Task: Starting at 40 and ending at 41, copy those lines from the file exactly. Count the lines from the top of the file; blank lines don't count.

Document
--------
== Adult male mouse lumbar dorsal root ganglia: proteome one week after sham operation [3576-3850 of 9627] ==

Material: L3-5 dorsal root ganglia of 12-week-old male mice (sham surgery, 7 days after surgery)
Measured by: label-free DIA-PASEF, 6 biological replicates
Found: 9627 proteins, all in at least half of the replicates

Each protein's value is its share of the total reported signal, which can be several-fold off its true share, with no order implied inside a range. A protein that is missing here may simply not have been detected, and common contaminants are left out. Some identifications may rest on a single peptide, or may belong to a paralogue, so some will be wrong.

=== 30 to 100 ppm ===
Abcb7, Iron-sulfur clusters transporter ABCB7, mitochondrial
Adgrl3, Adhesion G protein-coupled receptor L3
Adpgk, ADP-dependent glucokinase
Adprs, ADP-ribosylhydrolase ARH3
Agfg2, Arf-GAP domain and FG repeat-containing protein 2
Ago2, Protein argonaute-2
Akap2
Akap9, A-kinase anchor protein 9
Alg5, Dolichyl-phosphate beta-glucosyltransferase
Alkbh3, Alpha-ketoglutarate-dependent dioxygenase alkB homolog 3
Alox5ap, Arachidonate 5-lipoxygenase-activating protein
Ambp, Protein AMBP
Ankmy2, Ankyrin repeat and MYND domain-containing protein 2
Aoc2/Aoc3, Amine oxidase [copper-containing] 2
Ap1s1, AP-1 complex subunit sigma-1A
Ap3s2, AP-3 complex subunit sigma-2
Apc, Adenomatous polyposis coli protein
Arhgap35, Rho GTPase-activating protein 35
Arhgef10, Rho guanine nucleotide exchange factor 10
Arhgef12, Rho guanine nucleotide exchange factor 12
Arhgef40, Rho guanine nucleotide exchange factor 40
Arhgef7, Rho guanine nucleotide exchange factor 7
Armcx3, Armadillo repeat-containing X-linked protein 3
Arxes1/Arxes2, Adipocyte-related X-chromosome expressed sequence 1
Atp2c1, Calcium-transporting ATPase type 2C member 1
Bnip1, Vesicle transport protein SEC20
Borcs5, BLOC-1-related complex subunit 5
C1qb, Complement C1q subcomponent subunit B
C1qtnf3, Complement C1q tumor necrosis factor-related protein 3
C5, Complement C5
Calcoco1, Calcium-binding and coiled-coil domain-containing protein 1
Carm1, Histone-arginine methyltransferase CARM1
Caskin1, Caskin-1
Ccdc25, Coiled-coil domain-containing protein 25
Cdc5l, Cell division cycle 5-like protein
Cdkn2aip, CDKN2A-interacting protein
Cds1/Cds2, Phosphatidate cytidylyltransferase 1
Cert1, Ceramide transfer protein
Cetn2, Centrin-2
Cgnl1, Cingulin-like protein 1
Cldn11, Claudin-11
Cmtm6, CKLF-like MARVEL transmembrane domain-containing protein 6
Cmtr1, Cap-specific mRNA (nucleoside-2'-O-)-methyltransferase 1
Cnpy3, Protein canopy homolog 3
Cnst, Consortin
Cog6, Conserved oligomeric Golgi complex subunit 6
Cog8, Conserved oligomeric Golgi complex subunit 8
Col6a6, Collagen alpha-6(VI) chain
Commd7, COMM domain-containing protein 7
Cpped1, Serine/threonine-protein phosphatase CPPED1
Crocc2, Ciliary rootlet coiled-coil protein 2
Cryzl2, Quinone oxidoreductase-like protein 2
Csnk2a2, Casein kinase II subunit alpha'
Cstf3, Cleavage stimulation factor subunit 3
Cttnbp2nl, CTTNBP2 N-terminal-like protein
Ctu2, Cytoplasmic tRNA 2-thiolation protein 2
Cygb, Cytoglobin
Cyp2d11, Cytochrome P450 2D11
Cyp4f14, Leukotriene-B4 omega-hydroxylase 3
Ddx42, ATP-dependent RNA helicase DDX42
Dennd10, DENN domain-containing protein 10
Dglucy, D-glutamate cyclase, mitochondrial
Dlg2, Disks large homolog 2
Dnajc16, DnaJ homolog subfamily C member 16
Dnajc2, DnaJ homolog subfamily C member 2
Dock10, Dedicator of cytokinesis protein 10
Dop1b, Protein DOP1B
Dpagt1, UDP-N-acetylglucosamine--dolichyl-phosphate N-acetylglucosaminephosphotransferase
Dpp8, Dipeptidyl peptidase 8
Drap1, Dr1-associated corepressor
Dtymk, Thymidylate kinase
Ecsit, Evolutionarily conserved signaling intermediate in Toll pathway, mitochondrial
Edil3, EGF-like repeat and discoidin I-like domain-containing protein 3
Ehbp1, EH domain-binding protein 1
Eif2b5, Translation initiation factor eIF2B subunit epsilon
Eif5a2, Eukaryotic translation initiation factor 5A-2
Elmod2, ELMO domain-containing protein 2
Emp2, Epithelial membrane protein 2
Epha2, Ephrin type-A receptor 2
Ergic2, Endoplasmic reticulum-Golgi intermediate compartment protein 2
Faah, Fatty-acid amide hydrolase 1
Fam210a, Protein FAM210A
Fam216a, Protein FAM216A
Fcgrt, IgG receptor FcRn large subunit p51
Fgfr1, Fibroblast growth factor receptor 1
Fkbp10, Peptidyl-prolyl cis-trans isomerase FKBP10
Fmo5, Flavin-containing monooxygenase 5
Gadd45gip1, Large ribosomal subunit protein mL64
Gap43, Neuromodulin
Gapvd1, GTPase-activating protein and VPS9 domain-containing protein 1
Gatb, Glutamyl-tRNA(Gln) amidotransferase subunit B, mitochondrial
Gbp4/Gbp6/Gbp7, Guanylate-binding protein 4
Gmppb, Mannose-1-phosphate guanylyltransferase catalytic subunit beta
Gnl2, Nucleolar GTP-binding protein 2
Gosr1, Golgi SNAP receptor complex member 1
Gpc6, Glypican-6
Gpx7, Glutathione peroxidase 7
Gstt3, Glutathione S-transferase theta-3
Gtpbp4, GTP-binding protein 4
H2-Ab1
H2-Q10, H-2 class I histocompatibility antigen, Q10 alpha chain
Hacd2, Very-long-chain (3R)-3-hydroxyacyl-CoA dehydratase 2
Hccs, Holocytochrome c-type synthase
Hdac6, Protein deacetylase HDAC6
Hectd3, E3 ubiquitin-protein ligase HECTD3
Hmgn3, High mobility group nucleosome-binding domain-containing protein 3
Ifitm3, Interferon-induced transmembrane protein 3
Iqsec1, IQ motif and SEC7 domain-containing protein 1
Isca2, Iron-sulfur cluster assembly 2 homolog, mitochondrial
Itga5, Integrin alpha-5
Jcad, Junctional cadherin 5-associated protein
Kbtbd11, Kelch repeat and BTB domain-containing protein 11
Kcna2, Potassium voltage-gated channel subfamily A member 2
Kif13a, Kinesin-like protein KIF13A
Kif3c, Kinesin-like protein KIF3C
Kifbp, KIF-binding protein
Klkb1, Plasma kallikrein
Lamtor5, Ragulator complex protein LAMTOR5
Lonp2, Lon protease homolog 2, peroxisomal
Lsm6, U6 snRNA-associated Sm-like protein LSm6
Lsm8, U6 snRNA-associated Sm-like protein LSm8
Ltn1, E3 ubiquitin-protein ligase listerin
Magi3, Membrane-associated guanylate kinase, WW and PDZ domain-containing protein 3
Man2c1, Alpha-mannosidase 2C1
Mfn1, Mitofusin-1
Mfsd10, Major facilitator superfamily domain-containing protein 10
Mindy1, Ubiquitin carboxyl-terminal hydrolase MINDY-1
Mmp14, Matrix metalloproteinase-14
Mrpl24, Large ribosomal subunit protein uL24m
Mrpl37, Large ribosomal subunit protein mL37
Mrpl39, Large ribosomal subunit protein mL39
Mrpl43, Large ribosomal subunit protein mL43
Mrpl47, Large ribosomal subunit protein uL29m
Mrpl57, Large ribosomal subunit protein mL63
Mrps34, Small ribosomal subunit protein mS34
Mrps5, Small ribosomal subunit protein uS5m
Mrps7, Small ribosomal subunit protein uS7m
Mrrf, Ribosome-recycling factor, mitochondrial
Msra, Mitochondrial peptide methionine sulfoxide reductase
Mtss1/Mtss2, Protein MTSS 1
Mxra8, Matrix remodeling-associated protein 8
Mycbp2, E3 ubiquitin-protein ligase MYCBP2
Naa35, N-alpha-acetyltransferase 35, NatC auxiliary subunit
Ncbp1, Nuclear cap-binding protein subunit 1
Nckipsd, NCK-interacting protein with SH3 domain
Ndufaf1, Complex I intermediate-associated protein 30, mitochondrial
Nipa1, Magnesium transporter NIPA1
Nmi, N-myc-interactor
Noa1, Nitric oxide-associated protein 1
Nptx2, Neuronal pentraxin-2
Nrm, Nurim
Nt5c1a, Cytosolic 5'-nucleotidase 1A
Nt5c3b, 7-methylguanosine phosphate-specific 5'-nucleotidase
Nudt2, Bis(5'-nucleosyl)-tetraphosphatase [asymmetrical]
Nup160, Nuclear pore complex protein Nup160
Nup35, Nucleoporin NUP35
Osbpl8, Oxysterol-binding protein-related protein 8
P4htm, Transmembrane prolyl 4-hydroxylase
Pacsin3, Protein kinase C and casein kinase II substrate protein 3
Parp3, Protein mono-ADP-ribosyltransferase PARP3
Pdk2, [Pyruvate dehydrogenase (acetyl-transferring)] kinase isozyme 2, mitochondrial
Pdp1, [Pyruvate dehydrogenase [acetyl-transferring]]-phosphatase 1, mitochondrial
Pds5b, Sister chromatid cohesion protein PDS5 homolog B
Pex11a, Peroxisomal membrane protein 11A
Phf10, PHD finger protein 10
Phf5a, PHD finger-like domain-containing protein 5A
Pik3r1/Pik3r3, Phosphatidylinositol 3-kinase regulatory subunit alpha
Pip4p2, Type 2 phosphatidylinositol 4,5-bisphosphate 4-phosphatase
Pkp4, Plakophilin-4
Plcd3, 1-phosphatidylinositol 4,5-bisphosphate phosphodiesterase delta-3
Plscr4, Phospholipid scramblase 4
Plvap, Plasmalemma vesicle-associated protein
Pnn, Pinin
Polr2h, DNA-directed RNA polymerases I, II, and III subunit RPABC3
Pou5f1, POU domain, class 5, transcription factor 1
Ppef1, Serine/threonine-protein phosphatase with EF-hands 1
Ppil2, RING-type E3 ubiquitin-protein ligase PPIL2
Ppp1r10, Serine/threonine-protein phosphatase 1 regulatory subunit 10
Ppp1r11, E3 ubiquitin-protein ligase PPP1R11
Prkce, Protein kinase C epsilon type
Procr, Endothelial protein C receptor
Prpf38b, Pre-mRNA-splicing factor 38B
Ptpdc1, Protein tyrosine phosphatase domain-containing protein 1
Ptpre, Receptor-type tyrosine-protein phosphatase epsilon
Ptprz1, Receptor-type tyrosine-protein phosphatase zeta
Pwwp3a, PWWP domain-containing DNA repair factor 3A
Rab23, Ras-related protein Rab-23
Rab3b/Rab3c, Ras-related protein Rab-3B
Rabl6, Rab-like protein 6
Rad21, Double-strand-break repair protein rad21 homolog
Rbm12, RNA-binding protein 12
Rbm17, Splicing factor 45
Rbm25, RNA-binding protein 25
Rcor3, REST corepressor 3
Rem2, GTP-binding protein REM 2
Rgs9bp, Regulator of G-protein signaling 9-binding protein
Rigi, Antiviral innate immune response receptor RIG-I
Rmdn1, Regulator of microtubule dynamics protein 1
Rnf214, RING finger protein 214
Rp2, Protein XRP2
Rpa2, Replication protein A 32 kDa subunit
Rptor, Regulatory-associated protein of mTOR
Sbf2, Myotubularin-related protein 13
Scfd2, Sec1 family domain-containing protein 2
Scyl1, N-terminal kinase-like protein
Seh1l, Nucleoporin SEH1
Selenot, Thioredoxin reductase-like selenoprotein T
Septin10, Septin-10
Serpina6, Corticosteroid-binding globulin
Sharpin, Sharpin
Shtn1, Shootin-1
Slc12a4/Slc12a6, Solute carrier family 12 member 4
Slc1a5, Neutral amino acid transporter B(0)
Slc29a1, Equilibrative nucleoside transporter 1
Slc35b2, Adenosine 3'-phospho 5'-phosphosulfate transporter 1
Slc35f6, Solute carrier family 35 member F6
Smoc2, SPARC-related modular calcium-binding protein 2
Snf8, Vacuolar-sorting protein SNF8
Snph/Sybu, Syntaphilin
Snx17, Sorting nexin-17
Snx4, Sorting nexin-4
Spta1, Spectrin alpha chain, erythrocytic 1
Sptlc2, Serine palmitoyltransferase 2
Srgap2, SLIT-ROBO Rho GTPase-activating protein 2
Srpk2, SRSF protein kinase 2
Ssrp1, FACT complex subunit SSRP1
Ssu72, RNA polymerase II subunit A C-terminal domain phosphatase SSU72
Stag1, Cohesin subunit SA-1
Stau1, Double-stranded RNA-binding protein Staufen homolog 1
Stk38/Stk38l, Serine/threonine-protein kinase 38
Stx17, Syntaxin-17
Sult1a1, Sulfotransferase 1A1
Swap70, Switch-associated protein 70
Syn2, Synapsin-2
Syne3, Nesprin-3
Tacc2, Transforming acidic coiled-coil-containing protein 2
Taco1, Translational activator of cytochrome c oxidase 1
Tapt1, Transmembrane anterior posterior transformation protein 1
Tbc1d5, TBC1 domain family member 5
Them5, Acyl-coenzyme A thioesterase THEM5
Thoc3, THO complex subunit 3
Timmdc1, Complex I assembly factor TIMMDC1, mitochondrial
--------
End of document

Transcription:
Ccdc25, Coiled-coil domain-containing protein 25
Cdc5l, Cell division cycle 5-like protein